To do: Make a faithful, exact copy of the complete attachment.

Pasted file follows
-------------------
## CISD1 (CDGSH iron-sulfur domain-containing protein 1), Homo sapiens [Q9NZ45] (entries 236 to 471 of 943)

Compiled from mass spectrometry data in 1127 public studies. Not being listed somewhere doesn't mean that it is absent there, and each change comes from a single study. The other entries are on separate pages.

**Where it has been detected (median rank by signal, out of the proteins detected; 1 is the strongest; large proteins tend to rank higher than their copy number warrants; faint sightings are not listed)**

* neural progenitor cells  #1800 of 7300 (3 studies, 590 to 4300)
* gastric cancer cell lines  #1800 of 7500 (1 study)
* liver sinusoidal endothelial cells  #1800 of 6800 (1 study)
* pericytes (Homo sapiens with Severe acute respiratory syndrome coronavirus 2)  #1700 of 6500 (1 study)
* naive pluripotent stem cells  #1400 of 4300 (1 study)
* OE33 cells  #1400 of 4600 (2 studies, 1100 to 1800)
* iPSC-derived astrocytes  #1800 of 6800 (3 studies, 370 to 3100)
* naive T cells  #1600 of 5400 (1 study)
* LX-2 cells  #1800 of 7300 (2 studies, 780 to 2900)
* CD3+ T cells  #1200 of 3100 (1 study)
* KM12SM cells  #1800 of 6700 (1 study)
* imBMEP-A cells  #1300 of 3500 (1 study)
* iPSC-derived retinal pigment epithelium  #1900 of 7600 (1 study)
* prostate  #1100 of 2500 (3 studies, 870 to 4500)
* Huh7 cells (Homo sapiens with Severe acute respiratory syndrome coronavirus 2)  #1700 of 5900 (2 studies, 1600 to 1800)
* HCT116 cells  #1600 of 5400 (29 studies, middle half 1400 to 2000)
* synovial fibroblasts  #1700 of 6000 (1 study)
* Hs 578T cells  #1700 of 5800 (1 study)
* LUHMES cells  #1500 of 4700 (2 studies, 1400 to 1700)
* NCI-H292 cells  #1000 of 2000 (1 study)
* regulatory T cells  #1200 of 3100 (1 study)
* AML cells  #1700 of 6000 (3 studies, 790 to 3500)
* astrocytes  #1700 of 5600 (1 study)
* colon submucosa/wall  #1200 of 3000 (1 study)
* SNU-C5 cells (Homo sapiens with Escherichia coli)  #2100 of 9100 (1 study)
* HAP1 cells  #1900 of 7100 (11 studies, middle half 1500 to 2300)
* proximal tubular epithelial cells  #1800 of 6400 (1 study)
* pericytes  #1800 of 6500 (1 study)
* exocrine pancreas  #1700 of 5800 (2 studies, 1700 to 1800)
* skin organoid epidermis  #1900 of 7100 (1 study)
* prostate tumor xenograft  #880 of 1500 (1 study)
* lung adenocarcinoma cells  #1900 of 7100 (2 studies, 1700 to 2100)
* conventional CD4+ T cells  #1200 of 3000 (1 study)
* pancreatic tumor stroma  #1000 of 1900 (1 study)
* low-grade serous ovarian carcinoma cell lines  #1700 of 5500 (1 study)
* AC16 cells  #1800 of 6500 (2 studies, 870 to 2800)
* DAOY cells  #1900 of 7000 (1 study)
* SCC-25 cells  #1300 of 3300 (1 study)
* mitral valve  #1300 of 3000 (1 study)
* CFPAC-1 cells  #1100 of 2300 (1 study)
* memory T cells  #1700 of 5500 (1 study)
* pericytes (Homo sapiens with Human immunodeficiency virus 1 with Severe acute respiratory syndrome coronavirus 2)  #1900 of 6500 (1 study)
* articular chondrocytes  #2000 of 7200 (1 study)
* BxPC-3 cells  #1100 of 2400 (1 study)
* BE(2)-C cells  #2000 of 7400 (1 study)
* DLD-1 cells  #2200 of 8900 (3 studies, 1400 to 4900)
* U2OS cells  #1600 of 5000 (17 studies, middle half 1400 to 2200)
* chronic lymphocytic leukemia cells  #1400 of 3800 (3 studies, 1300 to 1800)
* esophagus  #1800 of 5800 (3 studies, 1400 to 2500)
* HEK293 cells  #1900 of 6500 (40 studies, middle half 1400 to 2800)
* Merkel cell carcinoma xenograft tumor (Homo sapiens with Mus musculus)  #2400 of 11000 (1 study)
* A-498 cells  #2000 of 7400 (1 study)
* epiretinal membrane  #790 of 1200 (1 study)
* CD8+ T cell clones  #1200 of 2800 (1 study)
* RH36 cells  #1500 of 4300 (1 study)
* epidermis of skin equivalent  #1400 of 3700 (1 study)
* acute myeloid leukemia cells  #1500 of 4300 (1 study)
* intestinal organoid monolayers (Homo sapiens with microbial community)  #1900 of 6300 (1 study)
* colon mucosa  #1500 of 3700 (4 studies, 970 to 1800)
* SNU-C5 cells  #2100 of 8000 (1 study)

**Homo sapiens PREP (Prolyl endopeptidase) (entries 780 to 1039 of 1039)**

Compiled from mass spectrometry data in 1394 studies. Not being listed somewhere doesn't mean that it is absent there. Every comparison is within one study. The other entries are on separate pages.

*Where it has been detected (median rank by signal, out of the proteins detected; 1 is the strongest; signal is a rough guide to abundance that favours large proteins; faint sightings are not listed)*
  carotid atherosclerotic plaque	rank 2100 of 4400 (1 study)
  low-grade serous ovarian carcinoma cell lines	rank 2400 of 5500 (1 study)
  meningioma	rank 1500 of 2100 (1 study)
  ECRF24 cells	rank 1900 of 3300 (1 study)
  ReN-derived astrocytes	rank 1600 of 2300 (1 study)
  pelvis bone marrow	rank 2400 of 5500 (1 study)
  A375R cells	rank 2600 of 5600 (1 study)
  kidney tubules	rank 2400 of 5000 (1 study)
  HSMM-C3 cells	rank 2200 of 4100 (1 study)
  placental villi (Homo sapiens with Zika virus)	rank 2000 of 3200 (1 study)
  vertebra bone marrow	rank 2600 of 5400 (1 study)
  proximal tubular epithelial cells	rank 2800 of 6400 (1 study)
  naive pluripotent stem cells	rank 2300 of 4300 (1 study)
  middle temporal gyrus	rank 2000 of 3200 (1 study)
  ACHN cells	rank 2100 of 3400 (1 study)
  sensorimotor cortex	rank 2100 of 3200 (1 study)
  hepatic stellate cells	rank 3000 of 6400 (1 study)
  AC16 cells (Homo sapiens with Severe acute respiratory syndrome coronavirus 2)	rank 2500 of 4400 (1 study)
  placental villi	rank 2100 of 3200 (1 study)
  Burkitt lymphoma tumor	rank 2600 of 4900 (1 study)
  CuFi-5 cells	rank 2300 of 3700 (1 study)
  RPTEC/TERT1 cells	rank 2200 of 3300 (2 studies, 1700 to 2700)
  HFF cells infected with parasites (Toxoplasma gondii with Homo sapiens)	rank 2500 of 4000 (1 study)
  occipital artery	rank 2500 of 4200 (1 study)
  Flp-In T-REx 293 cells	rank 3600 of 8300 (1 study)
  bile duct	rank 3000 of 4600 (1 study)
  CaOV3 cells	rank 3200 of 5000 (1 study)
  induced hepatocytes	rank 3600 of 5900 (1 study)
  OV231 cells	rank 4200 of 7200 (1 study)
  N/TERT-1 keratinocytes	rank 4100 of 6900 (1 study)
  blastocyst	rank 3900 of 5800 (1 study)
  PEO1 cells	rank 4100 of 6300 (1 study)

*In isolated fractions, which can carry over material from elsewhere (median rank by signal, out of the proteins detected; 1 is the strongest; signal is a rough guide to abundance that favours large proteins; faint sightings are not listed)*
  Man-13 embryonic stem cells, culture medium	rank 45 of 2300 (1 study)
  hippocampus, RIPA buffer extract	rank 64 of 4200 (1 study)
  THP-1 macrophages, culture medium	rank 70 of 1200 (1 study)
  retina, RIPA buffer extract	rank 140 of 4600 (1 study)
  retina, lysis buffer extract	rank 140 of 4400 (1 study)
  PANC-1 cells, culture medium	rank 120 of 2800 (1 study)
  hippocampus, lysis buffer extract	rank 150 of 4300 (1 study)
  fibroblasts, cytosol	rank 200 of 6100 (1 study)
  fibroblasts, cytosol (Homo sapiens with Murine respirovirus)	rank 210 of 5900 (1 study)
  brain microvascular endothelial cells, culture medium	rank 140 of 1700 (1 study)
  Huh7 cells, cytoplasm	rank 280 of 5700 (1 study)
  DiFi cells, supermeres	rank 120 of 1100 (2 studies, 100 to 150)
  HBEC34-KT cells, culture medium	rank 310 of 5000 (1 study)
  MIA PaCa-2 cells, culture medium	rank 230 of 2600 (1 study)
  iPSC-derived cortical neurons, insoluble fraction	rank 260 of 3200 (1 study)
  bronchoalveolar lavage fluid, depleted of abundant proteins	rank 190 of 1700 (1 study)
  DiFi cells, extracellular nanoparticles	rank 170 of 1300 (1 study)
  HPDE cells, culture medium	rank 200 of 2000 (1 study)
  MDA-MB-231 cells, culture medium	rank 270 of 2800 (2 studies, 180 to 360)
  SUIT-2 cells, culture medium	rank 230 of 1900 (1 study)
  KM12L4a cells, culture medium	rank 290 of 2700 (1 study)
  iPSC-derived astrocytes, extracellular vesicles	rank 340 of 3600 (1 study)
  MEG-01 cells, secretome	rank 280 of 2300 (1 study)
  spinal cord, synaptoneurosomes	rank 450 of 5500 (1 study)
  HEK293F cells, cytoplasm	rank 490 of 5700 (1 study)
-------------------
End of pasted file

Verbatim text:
## CISD1 (CDGSH iron-sulfur domain-containing protein 1), Homo sapiens [Q9NZ45] (entries 236 to 471 of 943)

Compiled from mass spectrometry data in 1127 public studies. Not being listed somewhere doesn't mean that it is absent there, and each change comes from a single study. The other entries are on separate pages.

**Where it has been detected (median rank by signal, out of the proteins detected; 1 is the strongest; large proteins tend to rank higher than their copy number warrants; faint sightings are not listed)**

* neural progenitor cells  #1800 of 7300 (3 studies, 590 to 4300)
* gastric cancer cell lines  #1800 of 7500 (1 study)
* liver sinusoidal endothelial cells  #1800 of 6800 (1 study)
* pericytes (Homo sapiens with Severe acute respiratory syndrome coronavirus 2)  #1700 of 6500 (1 study)
* naive pluripotent stem cells  #1400 of 4300 (1 study)
* OE33 cells  #1400 of 4600 (2 studies, 1100 to 1800)
* iPSC-derived astrocytes  #1800 of 6800 (3 studies, 370 to 3100)
* naive T cells  #1600 of 5400 (1 study)
* LX-2 cells  #1800 of 7300 (2 studies, 780 to 2900)
* CD3+ T cells  #1200 of 3100 (1 study)
* KM12SM cells  #1800 of 6700 (1 study)
* imBMEP-A cells  #1300 of 3500 (1 study)
* iPSC-derived retinal pigment epithelium  #1900 of 7600 (1 study)
* prostate  #1100 of 2500 (3 studies, 870 to 4500)
* Huh7 cells (Homo sapiens with Severe acute respiratory syndrome coronavirus 2)  #1700 of 5900 (2 studies, 1600 to 1800)
* HCT116 cells  #1600 of 5400 (29 studies, middle half 1400 to 2000)
* synovial fibroblasts  #1700 of 6000 (1 study)
* Hs 578T cells  #1700 of 5800 (1 study)
* LUHMES cells  #1500 of 4700 (2 studies, 1400 to 1700)
* NCI-H292 cells  #1000 of 2000 (1 study)
* regulatory T cells  #1200 of 3100 (1 study)
* AML cells  #1700 of 6000 (3 studies, 790 to 3500)
* astrocytes  #1700 of 5600 (1 study)
* colon submucosa/wall  #1200 of 3000 (1 study)
* SNU-C5 cells (Homo sapiens with Escherichia coli)  #2100 of 9100 (1 study)
* HAP1 cells  #1900 of 7100 (11 studies, middle half 1500 to 2300)
* proximal tubular epithelial cells  #1800 of 6400 (1 study)
* pericytes  #1800 of 6500 (1 study)
* exocrine pancreas  #1700 of 5800 (2 studies, 1700 to 1800)
* skin organoid epidermis  #1900 of 7100 (1 study)
* prostate tumor xenograft  #880 of 1500 (1 study)
* lung adenocarcinoma cells  #1900 of 7100 (2 studies, 1700 to 2100)
* conventional CD4+ T cells  #1200 of 3000 (1 study)
* pancreatic tumor stroma  #1000 of 1900 (1 study)
* low-grade serous ovarian carcinoma cell lines  #1700 of 5500 (1 study)
* AC16 cells  #1800 of 6500 (2 studies, 870 to 2800)
* DAOY cells  #1900 of 7000 (1 study)
* SCC-25 cells  #1300 of 3300 (1 study)
* mitral valve  #1300 of 3000 (1 study)
* CFPAC-1 cells  #1100 of 2300 (1 study)
* memory T cells  #1700 of 5500 (1 study)
* pericytes (Homo sapiens with Human immunodeficiency virus 1 with Severe acute respiratory syndrome coronavirus 2)  #1900 of 6500 (1 study)
* articular chondrocytes  #2000 of 7200 (1 study)
* BxPC-3 cells  #1100 of 2400 (1 study)
* BE(2)-C cells  #2000 of 7400 (1 study)
* DLD-1 cells  #2200 of 8900 (3 studies, 1400 to 4900)
* U2OS cells  #1600 of 5000 (17 studies, middle half 1400 to 2200)
* chronic lymphocytic leukemia cells  #1400 of 3800 (3 studies, 1300 to 1800)
* esophagus  #1800 of 5800 (3 studies, 1400 to 2500)
* HEK293 cells  #1900 of 6500 (40 studies, middle half 1400 to 2800)
* Merkel cell carcinoma xenograft tumor (Homo sapiens with Mus musculus)  #2400 of 11000 (1 study)
* A-498 cells  #2000 of 7400 (1 study)
* epiretinal membrane  #790 of 1200 (1 study)
* CD8+ T cell clones  #1200 of 2800 (1 study)
* RH36 cells  #1500 of 4300 (1 study)
* epidermis of skin equivalent  #1400 of 3700 (1 study)
* acute myeloid leukemia cells  #1500 of 4300 (1 study)
* intestinal organoid monolayers (Homo sapiens with microbial community)  #1900 of 6300 (1 study)
* colon mucosa  #1500 of 3700 (4 studies, 970 to 1800)
* SNU-C5 cells  #2100 of 8000 (1 study)

**Homo sapiens PREP (Prolyl endopeptidase) (entries 780 to 1039 of 1039)**

Compiled from mass spectrometry data in 1394 studies. Not being listed somewhere doesn't mean that it is absent there. Every comparison is within one study. The other entries are on separate pages.

*Where it has been detected (median rank by signal, out of the proteins detected; 1 is the strongest; signal is a rough guide to abundance that favours large proteins; faint sightings are not listed)*
  carotid atherosclerotic plaque	rank 2100 of 4400 (1 study)
  low-grade serous ovarian carcinoma cell lines	rank 2400 of 5500 (1 study)
  meningioma	rank 1500 of 2100 (1 study)
  ECRF24 cells	rank 1900 of 3300 (1 study)
  ReN-derived astrocytes	rank 1600 of 2300 (1 study)
  pelvis bone marrow	rank 2400 of 5500 (1 study)
  A375R cells	rank 2600 of 5600 (1 study)
  kidney tubules	rank 2400 of 5000 (1 study)
  HSMM-C3 cells	rank 2200 of 4100 (1 study)
  placental villi (Homo sapiens with Zika virus)	rank 2000 of 3200 (1 study)
  vertebra bone marrow	rank 2600 of 5400 (1 study)
  proximal tubular epithelial cells	rank 2800 of 6400 (1 study)
  naive pluripotent stem cells	rank 2300 of 4300 (1 study)
  middle temporal gyrus	rank 2000 of 3200 (1 study)
  ACHN cells	rank 2100 of 3400 (1 study)
  sensorimotor cortex	rank 2100 of 3200 (1 study)
  hepatic stellate cells	rank 3000 of 6400 (1 study)
  AC16 cells (Homo sapiens with Severe acute respiratory syndrome coronavirus 2)	rank 2500 of 4400 (1 study)
  placental villi	rank 2100 of 3200 (1 study)
  Burkitt lymphoma tumor	rank 2600 of 4900 (1 study)
  CuFi-5 cells	rank 2300 of 3700 (1 study)
  RPTEC/TERT1 cells	rank 2200 of 3300 (2 studies, 1700 to 2700)
  HFF cells infected with parasites (Toxoplasma gondii with Homo sapiens)	rank 2500 of 4000 (1 study)
  occipital artery	rank 2500 of 4200 (1 study)
  Flp-In T-REx 293 cells	rank 3600 of 8300 (1 study)
  bile duct	rank 3000 of 4600 (1 study)
  CaOV3 cells	rank 3200 of 5000 (1 study)
  induced hepatocytes	rank 3600 of 5900 (1 study)
  OV231 cells	rank 4200 of 7200 (1 study)
  N/TERT-1 keratinocytes	rank 4100 of 6900 (1 study)
  blastocyst	rank 3900 of 5800 (1 study)
  PEO1 cells	rank 4100 of 6300 (1 study)

*In isolated fractions, which can carry over material from elsewhere (median rank by signal, out of the proteins detected; 1 is the strongest; signal is a rough guide to abundance that favours large proteins; faint sightings are not listed)*
  Man-13 embryonic stem cells, culture medium	rank 45 of 2300 (1 study)
  hippocampus, RIPA buffer extract	rank 64 of 4200 (1 study)
  THP-1 macrophages, culture medium	rank 70 of 1200 (1 study)
  retina, RIPA buffer extract	rank 140 of 4600 (1 study)
  retina, lysis buffer extract	rank 140 of 4400 (1 study)
  PANC-1 cells, culture medium	rank 120 of 2800 (1 study)
  hippocampus, lysis buffer extract	rank 150 of 4300 (1 study)
  fibroblasts, cytosol	rank 200 of 6100 (1 study)
  fibroblasts, cytosol (Homo sapiens with Murine respirovirus)	rank 210 of 5900 (1 study)
  brain microvascular endothelial cells, culture medium	rank 140 of 1700 (1 study)
  Huh7 cells, cytoplasm	rank 280 of 5700 (1 study)
  DiFi cells, supermeres	rank 120 of 1100 (2 studies, 100 to 150)
  HBEC34-KT cells, culture medium	rank 310 of 5000 (1 study)
  MIA PaCa-2 cells, culture medium	rank 230 of 2600 (1 study)
  iPSC-derived cortical neurons, insoluble fraction	rank 260 of 3200 (1 study)
  bronchoalveolar lavage fluid, depleted of abundant proteins	rank 190 of 1700 (1 study)
  DiFi cells, extracellular nanoparticles	rank 170 of 1300 (1 study)
  HPDE cells, culture medium	rank 200 of 2000 (1 study)
  MDA-MB-231 cells, culture medium	rank 270 of 2800 (2 studies, 180 to 360)
  SUIT-2 cells, culture medium	rank 230 of 1900 (1 study)
  KM12L4a cells, culture medium	rank 290 of 2700 (1 study)
  iPSC-derived astrocytes, extracellular vesicles	rank 340 of 3600 (1 study)
  MEG-01 cells, secretome	rank 280 of 2300 (1 study)
  spinal cord, synaptoneurosomes	rank 450 of 5500 (1 study)
  HEK293F cells, cytoplasm	rank 490 of 5700 (1 study)